AbstractHerein, a combination of total neutron scattering (TNS), nuclear magnetic resonance (NMR) and computational simulation has been used to probe bulk and confined mixtures of benzene and cyclohexane. The hydrogenation of benzene to cyclohexane has been used in these studies as a model study with some industrial relevance. The iterative development of a newly combined total TNS and NMR technique, entitled NeuNMR, has been a focal point of this study. This in-situ method enables time-resolved chemical composition to be obtained, an improvement on traditional TNS experiments. As a result coordinating kinetic data on the pseudo-static hydrogenation of benzene, using an MCM-41 supported catalyst, has been acquired by analysis of the evolution of the neutron scattering data total structure factors and the evolution of the coordinated NMR intensities. A secondary continuous flow NeuNMR method has been established to facilitate longer data collection times, this flow system has been used to deposit cyclohexane-benzene mixtures intended to simulate points along the reaction pathway. Empirical potential structure refinement (EPSR) has been used to iteratively derive computational models, using known chemical and physical constraints, towards the experimentally obtained total neutron scattering data. The fits displayed by the constructed simulations, particularly in the Q regions reflecting the most critical intermolecular and atomistic interactions, are in excellent agreement with the experimental total structure factors. The use of this simulation method allows the molecular ordering and orientations of the species under confinement to be probed, and contrasted with that of the bulk mixtures â studied by conventional total neutron scattering procedures. In the confined systems where high benzene concentrations are present, an increased preference for parallel orientations has been displayed for like benzene molecules. Further analysis of the optimised simulations are included.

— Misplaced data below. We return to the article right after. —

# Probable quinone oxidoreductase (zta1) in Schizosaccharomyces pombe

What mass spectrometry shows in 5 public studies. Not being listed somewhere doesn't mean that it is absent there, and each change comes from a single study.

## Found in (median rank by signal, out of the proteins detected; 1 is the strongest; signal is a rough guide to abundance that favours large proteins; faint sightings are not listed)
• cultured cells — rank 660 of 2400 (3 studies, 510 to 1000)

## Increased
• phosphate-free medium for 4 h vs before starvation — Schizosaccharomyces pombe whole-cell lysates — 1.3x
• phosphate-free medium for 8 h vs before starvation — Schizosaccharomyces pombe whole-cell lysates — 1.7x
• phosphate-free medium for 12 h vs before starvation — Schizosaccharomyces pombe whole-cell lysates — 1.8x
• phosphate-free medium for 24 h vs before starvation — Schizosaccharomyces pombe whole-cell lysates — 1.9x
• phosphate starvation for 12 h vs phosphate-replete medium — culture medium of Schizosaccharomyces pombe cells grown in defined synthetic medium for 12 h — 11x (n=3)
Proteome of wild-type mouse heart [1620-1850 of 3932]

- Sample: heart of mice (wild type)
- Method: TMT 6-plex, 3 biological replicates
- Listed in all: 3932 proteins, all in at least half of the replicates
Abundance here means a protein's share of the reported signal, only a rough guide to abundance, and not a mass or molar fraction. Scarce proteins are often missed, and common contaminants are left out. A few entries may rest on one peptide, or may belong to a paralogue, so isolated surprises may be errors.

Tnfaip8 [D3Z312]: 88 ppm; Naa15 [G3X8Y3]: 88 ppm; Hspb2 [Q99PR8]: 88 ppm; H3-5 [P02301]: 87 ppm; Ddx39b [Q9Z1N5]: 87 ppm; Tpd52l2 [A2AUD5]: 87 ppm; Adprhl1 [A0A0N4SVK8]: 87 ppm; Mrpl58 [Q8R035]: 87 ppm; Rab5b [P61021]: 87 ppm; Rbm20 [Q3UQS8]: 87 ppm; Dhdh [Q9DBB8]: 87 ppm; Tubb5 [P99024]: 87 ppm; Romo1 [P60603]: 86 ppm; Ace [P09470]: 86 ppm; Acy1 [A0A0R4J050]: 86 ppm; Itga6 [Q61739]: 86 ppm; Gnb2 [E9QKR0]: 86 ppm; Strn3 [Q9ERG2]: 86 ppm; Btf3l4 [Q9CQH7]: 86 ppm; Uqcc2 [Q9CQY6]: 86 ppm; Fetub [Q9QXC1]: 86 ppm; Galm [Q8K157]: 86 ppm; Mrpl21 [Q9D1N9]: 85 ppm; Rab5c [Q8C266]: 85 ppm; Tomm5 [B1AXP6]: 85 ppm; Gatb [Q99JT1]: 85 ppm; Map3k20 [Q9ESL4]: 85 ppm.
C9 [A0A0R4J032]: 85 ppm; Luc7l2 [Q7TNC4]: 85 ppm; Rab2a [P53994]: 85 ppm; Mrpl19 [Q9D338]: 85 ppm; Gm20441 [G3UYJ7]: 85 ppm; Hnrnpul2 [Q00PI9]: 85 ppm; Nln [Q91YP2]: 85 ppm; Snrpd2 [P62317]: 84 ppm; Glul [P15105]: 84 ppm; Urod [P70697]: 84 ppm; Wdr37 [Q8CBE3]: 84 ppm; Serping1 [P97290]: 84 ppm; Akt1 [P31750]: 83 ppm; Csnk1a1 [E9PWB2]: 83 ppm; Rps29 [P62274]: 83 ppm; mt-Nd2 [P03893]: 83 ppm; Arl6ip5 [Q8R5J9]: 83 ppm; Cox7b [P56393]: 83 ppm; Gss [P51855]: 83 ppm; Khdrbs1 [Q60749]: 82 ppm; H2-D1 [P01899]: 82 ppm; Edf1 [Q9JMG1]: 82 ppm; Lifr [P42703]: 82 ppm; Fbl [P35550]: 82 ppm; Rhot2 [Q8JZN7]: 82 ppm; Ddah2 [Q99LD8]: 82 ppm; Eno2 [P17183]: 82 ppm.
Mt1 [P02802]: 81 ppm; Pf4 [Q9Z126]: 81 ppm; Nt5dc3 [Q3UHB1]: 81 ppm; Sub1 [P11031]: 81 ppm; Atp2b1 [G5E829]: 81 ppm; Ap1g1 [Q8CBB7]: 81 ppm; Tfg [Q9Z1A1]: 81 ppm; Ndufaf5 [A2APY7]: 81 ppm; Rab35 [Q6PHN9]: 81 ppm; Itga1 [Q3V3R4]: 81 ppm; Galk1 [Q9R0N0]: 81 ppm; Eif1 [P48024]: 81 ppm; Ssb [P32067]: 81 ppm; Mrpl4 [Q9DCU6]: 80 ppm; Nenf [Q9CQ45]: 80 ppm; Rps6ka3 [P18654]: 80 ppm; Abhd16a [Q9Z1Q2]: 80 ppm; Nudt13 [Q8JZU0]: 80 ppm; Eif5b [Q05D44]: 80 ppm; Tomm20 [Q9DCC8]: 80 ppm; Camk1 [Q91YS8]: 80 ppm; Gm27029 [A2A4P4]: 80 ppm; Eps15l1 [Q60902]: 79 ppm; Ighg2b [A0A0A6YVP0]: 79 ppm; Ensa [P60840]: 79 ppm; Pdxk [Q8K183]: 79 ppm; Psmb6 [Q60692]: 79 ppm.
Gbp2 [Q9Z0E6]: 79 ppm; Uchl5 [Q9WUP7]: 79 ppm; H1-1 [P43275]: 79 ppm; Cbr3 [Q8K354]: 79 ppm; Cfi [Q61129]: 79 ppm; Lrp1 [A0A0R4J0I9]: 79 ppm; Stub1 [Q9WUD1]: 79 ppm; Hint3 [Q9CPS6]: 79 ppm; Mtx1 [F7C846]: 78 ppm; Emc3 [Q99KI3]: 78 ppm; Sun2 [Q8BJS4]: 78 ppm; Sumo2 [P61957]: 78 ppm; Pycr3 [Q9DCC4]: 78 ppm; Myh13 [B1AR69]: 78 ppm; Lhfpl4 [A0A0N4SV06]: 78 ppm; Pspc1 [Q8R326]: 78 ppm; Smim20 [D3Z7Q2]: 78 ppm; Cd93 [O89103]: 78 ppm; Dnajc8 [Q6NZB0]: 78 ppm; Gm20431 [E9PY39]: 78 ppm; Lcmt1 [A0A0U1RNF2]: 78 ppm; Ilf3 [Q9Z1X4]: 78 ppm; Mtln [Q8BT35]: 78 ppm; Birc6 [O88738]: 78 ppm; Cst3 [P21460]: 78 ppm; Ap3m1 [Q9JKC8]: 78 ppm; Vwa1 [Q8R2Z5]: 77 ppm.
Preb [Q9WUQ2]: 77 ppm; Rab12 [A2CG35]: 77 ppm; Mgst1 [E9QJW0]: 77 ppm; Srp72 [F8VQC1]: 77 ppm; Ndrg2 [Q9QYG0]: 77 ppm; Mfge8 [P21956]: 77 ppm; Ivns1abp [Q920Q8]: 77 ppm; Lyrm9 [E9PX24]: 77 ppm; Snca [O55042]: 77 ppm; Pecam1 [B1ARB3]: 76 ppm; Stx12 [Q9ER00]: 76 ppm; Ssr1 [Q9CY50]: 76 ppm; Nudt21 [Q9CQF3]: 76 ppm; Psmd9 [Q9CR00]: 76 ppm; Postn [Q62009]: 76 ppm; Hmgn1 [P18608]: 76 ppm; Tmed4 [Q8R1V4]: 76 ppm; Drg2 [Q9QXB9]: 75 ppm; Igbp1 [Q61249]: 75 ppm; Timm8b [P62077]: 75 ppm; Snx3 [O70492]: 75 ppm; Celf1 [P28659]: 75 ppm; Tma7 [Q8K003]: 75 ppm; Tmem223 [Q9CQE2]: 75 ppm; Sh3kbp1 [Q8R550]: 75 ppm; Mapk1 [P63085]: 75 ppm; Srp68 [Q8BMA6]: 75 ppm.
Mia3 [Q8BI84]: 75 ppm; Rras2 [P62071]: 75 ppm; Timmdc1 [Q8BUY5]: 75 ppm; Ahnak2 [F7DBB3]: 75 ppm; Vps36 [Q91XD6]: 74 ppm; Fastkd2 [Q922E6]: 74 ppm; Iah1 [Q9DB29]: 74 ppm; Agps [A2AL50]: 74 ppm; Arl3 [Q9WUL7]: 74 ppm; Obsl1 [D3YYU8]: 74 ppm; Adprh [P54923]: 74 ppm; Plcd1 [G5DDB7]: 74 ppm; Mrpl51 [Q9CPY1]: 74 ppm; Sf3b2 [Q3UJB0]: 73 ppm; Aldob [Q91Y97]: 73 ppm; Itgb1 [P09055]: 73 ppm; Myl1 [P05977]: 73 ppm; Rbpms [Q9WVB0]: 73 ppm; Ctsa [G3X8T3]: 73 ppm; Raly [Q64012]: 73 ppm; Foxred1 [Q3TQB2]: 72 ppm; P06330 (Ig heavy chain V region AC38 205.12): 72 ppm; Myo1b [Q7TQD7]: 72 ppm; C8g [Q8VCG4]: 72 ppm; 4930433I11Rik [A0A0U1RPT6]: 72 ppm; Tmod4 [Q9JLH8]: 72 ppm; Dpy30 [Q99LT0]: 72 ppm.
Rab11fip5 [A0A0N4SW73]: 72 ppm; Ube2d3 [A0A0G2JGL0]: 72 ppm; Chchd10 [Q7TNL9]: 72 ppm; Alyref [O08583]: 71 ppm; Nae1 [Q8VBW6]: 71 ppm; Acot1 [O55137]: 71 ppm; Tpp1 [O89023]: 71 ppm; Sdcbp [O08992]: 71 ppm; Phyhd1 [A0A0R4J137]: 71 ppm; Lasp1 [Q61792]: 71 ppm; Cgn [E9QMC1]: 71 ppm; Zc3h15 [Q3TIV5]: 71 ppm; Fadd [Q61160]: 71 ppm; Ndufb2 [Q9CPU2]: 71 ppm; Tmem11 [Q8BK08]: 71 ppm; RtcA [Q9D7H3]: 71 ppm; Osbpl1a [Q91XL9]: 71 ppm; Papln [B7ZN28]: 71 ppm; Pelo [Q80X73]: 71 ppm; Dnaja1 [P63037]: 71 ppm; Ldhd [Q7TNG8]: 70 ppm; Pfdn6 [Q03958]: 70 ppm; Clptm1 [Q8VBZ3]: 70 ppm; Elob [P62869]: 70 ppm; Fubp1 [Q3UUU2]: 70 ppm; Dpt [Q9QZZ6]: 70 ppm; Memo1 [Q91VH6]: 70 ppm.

|Date of Award||1 Aug 2021|
|Supervisor||Arthur Garforth (Supervisor) & Chris Hardacre (Supervisor)|
- Neutron Scattering